INEC Asks Court to Discharge Order Stopping Melaye’s Recall

INEC Asks Court to Discharge Order Stopping Melaye’s Recall


The Independent National Electoral Commission (INEC) has asked a Federal High Court in Abuja to discharge its order which directed the commission to maintain the status quo on the recall process of the senator representing Kogi West, Dino Melaye.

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INEC asked the court to set aside the order and to grant an order of accelerated hearing of the case filed by Melaye. 

The commission pledged its readiness to ensure that the case is determined speedily to enable it continue with the process for recalling the senator which it started before Melaye went to court.
 Justice John Tsoho had on July 6 refused Melaye’s ex-parte application to stop INEC from going ahead with the recall. However, he issued an order to maintain the status quo which became a subject of different interpretation.
After the order was served on INEC, it stopped the recall process but mandated its legal department to get the court to discharge the order.
Melaye went to court after he received a notice from INEC that the commission would commence the process to recall him on July 3.
The commission sent Melaye the notice after it received a formal petition from aggrieved electorate from the senatorial district signifying their intention to recall Melaye.
A statement signed by the National Commissioner and Member, Information and Voter Education Committee, Mallam Mohammed Haruna, INEC said having received the petition and the signatures of the electorate, the next step was to verify that the petitioners were registered voters in the Kogi West senatorial district.
The statement read: “INEC held its regular weekly meeting today and considered the petition submitted by some registered voters from Kogi West senatorial district to kick-start the process of recalling Melaye.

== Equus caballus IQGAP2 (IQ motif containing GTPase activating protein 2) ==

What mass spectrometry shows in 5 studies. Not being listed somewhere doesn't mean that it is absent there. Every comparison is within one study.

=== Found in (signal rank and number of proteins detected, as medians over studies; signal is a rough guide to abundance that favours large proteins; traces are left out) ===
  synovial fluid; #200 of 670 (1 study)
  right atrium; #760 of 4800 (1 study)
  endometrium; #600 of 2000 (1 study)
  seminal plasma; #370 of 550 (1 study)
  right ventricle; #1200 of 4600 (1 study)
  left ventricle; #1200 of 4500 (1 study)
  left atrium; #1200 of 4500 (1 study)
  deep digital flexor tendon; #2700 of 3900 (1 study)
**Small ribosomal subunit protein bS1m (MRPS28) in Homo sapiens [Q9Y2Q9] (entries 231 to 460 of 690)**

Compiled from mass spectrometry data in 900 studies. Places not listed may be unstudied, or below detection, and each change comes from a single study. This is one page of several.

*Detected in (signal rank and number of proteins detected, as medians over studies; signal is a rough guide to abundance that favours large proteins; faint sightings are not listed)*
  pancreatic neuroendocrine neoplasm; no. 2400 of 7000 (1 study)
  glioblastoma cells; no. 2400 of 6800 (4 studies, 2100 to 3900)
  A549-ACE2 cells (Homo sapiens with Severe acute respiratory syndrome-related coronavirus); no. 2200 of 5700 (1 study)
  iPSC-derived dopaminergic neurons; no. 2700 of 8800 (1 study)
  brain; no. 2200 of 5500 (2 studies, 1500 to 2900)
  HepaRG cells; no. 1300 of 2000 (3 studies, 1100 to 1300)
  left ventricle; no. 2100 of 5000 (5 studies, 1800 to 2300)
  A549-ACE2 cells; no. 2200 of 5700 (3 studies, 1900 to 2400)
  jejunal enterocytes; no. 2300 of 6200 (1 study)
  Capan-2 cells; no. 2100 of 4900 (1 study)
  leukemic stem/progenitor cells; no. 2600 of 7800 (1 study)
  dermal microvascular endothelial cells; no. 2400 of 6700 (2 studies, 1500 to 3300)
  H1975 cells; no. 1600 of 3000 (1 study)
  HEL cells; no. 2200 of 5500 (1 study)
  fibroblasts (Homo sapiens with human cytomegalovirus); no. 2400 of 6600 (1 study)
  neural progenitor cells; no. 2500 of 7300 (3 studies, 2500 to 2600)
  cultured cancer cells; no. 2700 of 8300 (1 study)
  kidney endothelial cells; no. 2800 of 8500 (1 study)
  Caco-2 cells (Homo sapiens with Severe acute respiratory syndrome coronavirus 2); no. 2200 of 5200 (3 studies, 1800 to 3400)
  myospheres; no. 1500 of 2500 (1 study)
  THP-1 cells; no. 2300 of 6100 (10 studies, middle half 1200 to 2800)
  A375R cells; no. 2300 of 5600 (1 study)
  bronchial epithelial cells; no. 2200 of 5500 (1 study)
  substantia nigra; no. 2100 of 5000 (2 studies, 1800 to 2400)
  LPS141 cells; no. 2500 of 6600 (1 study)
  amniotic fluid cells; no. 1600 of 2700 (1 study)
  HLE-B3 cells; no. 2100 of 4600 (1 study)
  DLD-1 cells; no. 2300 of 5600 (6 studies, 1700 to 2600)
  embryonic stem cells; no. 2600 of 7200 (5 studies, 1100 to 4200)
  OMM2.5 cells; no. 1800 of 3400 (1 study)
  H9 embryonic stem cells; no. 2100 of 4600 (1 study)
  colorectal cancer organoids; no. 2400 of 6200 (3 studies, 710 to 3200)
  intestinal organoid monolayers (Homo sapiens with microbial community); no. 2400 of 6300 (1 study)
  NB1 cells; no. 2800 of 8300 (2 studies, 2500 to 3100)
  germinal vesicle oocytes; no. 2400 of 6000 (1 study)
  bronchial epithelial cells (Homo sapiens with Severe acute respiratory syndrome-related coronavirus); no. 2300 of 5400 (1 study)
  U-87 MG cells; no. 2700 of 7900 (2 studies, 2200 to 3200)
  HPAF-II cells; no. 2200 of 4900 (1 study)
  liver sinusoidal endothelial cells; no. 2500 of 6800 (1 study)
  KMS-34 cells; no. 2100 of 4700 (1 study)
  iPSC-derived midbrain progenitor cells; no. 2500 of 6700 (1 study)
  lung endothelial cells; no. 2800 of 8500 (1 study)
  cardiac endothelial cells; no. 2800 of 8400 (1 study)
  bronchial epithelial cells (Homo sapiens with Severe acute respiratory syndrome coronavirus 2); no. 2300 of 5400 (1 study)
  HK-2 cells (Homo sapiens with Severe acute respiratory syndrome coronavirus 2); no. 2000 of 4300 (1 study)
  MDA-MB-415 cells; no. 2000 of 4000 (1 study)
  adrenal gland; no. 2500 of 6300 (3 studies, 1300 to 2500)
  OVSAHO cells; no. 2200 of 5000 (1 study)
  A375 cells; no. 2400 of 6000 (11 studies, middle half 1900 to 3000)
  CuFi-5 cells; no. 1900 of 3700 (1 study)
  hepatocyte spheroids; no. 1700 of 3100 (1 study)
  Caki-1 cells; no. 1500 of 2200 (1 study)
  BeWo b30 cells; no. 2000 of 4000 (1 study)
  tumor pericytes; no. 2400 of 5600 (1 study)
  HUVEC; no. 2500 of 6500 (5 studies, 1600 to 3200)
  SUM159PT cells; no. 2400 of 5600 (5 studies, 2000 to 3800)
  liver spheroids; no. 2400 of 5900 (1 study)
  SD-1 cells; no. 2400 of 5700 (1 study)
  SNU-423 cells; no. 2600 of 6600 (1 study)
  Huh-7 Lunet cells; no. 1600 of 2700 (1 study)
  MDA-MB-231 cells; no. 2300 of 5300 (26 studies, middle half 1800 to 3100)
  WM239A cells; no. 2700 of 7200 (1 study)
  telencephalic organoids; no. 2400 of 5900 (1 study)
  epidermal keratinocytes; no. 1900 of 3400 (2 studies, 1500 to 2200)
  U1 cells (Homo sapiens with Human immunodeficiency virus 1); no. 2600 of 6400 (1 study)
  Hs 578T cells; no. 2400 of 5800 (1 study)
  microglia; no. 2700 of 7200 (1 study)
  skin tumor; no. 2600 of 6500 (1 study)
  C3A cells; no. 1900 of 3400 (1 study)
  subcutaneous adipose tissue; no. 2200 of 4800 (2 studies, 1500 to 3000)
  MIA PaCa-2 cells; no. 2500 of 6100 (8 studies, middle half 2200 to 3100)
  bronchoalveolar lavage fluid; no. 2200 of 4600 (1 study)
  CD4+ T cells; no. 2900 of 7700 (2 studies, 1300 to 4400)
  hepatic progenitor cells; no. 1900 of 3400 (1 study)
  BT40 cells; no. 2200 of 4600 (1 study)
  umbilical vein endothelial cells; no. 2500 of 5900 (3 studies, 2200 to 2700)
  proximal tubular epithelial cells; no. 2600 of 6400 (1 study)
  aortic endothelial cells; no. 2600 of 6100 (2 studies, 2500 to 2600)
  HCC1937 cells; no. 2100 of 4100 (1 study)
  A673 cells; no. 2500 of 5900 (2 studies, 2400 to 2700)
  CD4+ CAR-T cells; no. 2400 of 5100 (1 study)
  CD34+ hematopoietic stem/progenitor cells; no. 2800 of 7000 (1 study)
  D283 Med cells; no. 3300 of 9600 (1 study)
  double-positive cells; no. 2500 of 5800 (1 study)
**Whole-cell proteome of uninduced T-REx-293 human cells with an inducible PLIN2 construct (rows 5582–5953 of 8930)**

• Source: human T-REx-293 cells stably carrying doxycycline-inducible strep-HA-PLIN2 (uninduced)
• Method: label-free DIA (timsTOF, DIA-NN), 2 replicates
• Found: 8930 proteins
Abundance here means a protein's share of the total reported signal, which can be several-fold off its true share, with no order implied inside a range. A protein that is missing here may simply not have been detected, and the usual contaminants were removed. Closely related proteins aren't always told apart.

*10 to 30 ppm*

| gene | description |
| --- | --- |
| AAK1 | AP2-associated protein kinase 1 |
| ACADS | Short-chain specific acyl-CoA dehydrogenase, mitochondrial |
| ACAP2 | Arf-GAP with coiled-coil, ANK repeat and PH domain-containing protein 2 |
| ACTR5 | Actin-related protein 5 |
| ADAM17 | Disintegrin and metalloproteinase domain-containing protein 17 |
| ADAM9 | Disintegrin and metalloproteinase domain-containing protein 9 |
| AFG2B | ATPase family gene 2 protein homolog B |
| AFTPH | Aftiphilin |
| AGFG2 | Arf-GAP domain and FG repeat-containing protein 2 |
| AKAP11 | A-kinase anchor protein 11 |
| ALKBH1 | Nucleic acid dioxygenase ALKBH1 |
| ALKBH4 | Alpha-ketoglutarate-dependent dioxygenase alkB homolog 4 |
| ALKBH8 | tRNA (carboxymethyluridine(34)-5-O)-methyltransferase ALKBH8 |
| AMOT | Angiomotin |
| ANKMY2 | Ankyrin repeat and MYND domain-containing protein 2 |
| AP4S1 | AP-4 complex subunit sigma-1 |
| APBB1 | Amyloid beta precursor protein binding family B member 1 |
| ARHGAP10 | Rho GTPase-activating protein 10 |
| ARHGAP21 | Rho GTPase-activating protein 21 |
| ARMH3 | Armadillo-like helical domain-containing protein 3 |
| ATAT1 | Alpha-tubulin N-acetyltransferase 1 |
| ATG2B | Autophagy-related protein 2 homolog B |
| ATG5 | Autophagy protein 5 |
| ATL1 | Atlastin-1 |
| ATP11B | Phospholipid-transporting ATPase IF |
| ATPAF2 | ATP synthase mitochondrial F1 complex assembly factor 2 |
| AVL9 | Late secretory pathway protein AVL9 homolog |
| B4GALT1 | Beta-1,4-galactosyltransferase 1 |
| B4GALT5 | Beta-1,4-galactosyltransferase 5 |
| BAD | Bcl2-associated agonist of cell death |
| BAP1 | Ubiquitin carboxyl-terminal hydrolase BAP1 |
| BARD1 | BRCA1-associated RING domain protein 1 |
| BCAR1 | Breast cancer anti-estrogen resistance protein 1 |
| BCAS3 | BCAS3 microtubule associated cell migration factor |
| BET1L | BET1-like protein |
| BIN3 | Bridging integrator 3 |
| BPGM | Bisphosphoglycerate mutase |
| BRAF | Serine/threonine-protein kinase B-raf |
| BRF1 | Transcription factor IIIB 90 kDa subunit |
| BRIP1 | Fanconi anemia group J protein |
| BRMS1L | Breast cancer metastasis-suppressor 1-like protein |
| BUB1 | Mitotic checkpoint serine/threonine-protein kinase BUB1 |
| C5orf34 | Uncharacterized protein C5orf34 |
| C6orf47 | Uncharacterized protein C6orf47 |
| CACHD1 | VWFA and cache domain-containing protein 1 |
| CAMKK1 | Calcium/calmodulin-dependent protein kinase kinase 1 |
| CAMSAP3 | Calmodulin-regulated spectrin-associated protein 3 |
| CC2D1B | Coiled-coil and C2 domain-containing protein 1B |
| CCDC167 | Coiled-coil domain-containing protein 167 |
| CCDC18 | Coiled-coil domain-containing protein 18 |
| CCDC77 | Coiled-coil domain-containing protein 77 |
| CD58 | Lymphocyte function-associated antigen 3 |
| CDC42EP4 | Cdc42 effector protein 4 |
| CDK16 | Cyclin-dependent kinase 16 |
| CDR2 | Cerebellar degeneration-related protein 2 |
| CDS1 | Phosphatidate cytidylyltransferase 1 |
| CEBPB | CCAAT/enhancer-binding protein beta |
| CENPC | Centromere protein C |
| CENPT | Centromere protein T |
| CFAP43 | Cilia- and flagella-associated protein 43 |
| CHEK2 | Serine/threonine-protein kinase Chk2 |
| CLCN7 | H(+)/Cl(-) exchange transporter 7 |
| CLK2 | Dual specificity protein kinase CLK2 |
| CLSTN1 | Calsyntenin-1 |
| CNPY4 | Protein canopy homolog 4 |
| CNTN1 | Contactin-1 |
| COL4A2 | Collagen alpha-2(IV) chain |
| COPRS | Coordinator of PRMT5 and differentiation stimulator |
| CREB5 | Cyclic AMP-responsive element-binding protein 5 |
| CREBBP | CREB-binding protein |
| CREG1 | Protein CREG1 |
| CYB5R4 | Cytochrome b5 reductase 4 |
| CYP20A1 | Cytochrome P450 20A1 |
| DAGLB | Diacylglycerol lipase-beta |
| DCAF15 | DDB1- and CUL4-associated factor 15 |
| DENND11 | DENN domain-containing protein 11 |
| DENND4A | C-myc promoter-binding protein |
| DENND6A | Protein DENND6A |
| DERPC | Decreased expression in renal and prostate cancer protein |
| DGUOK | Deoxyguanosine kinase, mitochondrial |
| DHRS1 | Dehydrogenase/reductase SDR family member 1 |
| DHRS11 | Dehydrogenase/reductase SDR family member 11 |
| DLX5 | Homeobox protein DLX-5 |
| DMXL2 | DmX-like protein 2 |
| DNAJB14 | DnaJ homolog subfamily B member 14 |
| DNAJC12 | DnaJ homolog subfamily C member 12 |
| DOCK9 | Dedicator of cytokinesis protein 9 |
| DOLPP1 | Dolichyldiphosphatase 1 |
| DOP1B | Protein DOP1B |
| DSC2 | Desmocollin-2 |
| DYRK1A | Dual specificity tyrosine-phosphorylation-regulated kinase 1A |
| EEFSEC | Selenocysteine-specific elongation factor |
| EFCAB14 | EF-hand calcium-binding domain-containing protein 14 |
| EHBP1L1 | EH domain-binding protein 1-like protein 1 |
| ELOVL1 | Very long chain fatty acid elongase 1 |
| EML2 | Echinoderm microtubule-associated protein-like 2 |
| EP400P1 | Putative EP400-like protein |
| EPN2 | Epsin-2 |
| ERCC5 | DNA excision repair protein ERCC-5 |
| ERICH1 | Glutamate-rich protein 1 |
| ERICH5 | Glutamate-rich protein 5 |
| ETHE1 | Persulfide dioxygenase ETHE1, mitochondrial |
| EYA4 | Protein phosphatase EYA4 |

“In accordance with the INEC guidelines for the recall of members of the National Assembly, the commission has formally acknowledged the receipt of the petition to the petitioners’ representatives and has conveyed a letter notifying Melaye of our receipt of the petition.  
 “The next step is to verify that the petitioners are registered voters in the Kogi West senatorial district.”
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Kogi electorate file fresh suit to remove Bello as Governor of state

Kogi electorate file fresh suit to remove Bello as Governor of state

Kogi electorate file fresh suit to remove Bello as Governor of state


Mr Michael Elokun, Mr Ibrahim Sule and Mrs Hawa Adamu , all registered voters in Kogi are the electorate suing Bello on behalf of over 1.2 million registered voters in the state. Other defendants in the suit are: the All Progressives Party (APC), Peoples Democratic Party (PDP), Independent National Electoral Commission (INEC) as well as the Minister of Justice and the Attorney-General of the Federation.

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In the originating summon supported by a 19-paragraph affidavit, the petitioners are asking the court to remove the governor on grounds that he is not a registered voter in Kogi. The petitioners also urged the court to remove Bello on the grounds that he was not validly nominated in writing to contest the 2015 governorship election by any registered voter in the state. They contended that this was in accordance with Section 32 of the 2010 Electoral Act as amended. Elokun, Sule and Adamu want the court to affirm that since Bello was not a registered voter in Kogi, he could not be nominated for any elective position or be voted for by the electorate in the state. On this premise, the petitioners are asking the court to declare as null and void the declaration of Bello as the winner of the governorship election held in the state in 2015 by the INEC.